Although we don't believe in timing the market or panicking over market movements, we do like to keep an eye on big changes -- just in case they're material to our investing thesis.

What: The fun and games are over for toy and consumer products maker JAKKS Pacific (NASDAQ:JAKK), which saw its shares get mauled by 37% after reporting its second-quarter results.

So what: For the quarter, JAKKS' sales plummeted 27% to $106.2 million as the company reported a whopping $2.14 per share quarterly loss, which included other one-time expenses. Comparatively speaking, Wall Street was expecting a profit of $0.05 per share. Deciding not to renew its licensing for the Pokemon franchise, JAKKS bet the boat on strength from its Monsuno and Winx Club brands, which both performed poorly. Furthermore, JAKKS slashed its full-year revenue guidance to $620 million from its previous forecast of $694 million to $700 million, and it now estimates EPS losses of $2.56 when it had previously anticipated reporting a profit of $0.63-$0.68 per share this year.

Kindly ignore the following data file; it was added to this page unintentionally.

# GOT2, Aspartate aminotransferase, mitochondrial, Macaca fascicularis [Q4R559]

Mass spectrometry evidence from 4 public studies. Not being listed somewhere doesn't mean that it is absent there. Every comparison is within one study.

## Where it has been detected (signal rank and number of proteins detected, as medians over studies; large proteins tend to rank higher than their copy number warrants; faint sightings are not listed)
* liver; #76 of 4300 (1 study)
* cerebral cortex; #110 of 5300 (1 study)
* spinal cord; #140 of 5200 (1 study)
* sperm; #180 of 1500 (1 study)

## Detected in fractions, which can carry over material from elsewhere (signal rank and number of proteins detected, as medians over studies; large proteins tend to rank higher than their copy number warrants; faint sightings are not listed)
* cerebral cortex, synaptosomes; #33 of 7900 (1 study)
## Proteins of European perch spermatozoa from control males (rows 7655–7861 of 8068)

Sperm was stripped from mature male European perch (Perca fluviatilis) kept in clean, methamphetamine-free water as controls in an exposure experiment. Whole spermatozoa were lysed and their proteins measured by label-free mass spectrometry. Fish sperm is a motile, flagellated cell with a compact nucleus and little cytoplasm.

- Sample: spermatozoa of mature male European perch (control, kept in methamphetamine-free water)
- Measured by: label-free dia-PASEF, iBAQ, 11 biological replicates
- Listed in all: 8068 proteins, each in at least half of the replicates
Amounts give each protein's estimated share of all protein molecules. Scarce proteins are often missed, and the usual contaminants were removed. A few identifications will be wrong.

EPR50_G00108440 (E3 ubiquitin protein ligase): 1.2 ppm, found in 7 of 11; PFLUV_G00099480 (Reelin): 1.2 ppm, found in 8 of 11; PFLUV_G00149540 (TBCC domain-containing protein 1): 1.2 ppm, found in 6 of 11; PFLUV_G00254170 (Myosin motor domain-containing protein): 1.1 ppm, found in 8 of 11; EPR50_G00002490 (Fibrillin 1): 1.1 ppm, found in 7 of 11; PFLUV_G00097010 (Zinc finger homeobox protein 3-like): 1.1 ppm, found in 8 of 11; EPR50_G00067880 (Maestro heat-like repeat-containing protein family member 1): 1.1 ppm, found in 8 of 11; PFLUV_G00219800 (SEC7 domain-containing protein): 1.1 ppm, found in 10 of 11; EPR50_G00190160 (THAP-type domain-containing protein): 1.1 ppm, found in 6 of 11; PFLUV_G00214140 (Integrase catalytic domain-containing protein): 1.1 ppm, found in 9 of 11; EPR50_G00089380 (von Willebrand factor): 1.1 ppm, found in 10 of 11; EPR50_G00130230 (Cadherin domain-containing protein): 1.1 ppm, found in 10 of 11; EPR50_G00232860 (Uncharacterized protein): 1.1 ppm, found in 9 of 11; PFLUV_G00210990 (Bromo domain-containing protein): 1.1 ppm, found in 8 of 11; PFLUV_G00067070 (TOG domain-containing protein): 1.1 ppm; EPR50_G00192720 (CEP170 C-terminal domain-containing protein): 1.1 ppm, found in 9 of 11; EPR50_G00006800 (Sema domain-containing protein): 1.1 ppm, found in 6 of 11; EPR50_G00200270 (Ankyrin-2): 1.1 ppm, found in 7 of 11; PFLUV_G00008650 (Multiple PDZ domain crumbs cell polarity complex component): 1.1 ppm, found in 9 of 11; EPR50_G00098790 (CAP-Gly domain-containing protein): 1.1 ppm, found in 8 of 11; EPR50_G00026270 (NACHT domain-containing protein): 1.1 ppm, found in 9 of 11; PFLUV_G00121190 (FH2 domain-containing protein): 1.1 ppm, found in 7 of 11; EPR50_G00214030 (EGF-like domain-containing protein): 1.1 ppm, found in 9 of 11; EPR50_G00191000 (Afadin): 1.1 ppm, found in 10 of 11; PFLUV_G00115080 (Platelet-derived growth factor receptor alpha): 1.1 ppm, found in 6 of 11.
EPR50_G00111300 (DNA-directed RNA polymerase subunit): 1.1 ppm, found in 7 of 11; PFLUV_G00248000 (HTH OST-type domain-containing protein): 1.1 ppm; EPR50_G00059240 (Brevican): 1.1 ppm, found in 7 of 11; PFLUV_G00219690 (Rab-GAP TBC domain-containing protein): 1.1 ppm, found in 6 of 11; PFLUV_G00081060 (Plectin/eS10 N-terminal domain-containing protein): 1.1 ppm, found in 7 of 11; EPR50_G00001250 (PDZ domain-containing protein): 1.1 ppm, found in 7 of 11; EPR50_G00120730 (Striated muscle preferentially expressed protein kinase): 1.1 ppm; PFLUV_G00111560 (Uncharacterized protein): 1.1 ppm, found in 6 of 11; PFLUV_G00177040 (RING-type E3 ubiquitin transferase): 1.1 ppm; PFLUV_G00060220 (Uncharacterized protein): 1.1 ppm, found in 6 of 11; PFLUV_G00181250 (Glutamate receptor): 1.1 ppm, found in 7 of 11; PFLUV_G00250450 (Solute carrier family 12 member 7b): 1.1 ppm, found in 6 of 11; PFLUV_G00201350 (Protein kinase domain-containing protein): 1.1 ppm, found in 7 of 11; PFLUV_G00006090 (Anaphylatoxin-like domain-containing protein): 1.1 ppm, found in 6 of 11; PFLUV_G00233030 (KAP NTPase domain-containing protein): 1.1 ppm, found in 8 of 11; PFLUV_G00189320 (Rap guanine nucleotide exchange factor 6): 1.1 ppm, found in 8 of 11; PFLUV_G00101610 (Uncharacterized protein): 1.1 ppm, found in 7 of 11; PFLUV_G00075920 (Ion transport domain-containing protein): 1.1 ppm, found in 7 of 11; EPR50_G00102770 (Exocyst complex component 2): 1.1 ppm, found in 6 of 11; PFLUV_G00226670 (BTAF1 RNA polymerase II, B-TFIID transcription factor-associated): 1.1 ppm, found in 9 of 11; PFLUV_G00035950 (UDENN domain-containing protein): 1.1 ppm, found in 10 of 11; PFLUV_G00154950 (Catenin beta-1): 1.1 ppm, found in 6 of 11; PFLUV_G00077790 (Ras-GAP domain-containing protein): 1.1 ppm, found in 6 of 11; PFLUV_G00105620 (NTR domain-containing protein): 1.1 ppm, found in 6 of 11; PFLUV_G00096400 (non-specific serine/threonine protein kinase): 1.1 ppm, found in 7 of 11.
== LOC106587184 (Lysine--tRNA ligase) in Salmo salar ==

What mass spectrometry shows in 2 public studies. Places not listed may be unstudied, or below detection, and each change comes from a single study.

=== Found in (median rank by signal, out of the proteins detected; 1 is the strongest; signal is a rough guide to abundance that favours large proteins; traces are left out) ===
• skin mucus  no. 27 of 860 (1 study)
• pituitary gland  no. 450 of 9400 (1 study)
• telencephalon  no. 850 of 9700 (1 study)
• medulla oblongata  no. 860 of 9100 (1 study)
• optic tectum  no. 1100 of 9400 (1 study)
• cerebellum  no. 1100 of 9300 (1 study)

If that wasn't enough of a dagger into shareholders' backs, it gets even worse. The company also announced a restructuring set to begin in the third quarter that will see jobs lost, stores closed and/or rental leases not renewed, and other expenses cut. As icing on the cake, JAKKS also suspended its quarterly dividend until the company returns to profitability.

Now what: If Wall Street rated earnings reports like critics rate movies, this earnings report would certainly be rated R because this was a massacre. The toy and game industry is already a competitive battleground, and losing Pokemon will only further heighten the uncertainties surrounding JAKKS Pacific. The seriousness of JAKKS downward spiral is evidenced by the dividend cut -- an action taken only when companies go into cash conservation mode. With so many unanswered questions here, I don't feel you have any choice but to put this stock in timeout and keep your distance until further notice.

This article represents the opinion of the writer, who may disagree with the “official” recommendation position of a Motley Fool premium advisory service. We’re motley! Questioning an investing thesis -- even one of our own -- helps us all think critically about investing and make decisions that help us become smarter, happier, and richer.